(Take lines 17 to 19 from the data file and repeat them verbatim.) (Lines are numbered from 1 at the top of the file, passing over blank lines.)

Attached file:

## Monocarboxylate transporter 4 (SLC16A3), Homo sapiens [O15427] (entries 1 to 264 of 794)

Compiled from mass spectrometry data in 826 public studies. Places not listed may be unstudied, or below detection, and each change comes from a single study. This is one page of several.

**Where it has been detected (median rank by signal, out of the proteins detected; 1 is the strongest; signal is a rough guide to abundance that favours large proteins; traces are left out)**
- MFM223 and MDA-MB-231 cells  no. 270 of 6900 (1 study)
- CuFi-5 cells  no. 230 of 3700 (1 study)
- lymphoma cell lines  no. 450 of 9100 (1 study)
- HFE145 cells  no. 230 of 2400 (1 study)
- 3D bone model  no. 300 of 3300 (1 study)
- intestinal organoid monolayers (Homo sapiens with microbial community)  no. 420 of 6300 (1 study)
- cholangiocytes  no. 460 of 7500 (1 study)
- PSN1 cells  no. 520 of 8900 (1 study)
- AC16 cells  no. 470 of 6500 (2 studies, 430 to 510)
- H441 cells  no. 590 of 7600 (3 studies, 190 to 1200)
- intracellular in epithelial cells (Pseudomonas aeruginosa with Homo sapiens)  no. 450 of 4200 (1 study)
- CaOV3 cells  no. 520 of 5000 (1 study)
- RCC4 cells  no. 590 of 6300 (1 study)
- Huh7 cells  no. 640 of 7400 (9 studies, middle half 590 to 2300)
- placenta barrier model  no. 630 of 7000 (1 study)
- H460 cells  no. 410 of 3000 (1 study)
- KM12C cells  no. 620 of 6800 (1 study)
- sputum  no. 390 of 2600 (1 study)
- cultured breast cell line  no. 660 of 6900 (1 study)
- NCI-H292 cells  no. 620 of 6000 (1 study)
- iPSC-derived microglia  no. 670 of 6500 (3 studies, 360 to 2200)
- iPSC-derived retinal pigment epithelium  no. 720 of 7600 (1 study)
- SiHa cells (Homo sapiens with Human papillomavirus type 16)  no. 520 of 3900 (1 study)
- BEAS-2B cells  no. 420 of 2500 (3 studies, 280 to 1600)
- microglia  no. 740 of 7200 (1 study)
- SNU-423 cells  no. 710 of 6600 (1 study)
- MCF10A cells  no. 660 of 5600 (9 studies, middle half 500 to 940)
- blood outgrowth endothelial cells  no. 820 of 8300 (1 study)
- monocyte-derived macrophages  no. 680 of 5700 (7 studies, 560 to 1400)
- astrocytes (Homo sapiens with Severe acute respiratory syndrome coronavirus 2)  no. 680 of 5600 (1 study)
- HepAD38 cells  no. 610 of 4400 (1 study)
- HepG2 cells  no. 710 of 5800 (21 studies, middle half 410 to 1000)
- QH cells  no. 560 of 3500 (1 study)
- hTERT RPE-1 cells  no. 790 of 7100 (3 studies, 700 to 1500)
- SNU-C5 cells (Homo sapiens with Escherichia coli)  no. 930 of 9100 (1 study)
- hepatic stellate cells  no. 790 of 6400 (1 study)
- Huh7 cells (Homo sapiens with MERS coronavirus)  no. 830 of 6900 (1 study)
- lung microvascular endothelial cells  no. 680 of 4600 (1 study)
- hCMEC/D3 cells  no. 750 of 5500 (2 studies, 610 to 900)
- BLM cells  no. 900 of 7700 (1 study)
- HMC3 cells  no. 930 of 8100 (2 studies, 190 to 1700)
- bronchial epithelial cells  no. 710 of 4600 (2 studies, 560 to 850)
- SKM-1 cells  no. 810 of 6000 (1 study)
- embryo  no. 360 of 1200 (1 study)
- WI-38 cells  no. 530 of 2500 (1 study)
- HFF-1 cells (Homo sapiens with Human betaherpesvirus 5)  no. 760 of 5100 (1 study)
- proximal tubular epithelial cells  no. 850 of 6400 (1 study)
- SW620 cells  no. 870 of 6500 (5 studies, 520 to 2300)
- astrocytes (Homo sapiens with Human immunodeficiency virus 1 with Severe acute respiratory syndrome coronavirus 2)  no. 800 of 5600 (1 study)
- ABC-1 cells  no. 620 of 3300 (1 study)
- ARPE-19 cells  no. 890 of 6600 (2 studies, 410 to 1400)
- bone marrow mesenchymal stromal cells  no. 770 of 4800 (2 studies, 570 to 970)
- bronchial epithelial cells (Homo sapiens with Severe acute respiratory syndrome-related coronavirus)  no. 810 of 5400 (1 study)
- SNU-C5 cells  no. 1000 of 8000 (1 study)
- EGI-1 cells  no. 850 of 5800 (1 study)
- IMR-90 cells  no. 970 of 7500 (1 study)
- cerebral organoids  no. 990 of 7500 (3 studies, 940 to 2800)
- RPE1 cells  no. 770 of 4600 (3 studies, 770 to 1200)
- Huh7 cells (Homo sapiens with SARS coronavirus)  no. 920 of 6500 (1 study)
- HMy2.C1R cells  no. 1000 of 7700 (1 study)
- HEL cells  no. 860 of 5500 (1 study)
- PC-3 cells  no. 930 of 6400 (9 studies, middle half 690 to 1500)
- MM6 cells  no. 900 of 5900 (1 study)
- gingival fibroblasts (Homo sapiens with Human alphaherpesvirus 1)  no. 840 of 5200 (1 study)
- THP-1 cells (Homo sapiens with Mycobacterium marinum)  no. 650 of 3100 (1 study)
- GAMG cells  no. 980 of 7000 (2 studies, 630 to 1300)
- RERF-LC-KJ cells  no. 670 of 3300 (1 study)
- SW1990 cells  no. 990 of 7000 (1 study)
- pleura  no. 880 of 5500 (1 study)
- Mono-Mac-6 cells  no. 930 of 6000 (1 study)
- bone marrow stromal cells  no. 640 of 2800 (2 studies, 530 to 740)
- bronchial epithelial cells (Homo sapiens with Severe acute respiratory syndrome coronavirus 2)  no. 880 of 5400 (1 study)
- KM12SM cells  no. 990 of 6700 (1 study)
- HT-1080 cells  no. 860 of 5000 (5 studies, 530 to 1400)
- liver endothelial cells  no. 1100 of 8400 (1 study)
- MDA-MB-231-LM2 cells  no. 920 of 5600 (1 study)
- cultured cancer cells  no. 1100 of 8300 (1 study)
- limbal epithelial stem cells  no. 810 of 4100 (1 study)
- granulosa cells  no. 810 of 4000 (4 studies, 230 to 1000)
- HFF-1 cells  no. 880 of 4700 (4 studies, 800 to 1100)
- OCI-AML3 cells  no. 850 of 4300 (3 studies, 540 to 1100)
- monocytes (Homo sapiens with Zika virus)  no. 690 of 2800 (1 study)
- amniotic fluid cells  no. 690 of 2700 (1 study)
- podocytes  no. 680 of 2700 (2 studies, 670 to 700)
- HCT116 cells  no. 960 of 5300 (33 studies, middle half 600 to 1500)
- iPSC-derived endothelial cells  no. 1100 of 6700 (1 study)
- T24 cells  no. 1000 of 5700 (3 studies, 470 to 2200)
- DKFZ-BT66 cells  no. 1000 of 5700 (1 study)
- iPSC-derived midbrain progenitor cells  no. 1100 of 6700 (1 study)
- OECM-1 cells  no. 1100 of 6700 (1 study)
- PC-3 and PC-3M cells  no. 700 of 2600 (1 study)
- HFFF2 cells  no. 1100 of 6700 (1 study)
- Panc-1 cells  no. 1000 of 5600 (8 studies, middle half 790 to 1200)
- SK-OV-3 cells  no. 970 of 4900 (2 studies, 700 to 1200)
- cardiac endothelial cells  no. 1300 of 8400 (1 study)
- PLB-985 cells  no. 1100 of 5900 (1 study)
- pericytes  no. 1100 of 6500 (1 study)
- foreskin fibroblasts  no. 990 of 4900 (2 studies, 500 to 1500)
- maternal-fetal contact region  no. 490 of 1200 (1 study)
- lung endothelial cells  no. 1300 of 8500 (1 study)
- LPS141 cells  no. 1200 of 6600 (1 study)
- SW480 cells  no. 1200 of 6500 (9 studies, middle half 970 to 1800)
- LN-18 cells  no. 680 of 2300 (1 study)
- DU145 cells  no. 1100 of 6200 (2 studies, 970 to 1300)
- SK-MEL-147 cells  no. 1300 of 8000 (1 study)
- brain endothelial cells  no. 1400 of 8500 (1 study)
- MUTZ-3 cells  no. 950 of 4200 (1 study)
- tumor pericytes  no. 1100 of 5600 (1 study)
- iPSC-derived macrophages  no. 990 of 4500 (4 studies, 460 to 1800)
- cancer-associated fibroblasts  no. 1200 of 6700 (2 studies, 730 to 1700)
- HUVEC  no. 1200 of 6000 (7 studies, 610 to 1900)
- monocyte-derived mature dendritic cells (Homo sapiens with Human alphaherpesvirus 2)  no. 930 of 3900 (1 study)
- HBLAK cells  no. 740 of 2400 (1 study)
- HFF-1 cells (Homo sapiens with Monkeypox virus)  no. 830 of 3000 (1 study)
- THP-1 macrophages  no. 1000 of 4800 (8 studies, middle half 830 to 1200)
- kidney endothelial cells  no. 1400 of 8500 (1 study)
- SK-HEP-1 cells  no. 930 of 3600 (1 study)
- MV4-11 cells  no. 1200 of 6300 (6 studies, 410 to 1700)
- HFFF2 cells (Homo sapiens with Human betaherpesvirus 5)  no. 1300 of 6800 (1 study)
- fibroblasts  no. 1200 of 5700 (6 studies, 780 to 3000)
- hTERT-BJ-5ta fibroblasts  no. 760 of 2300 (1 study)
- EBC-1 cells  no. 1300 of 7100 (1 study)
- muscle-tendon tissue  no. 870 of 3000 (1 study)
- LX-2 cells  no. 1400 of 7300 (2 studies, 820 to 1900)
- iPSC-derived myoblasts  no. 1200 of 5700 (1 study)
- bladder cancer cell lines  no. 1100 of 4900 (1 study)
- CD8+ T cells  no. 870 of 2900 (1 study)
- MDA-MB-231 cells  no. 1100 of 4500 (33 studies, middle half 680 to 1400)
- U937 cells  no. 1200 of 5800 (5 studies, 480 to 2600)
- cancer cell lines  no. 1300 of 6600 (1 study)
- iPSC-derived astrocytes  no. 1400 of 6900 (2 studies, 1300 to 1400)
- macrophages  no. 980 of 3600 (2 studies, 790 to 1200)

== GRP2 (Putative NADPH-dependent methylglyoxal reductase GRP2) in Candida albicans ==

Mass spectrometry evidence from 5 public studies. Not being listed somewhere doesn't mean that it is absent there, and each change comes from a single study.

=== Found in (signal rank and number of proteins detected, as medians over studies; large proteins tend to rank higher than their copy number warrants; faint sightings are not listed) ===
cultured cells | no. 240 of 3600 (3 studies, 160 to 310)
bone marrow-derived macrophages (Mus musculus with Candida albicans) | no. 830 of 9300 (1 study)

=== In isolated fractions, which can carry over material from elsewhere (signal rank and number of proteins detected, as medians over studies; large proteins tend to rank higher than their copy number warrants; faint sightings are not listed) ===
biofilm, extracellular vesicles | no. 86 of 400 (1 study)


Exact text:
- Huh7 cells  no. 640 of 7400 (9 studies, middle half 590 to 2300)
- placenta barrier model  no. 630 of 7000 (1 study)
- H460 cells  no. 410 of 3000 (1 study)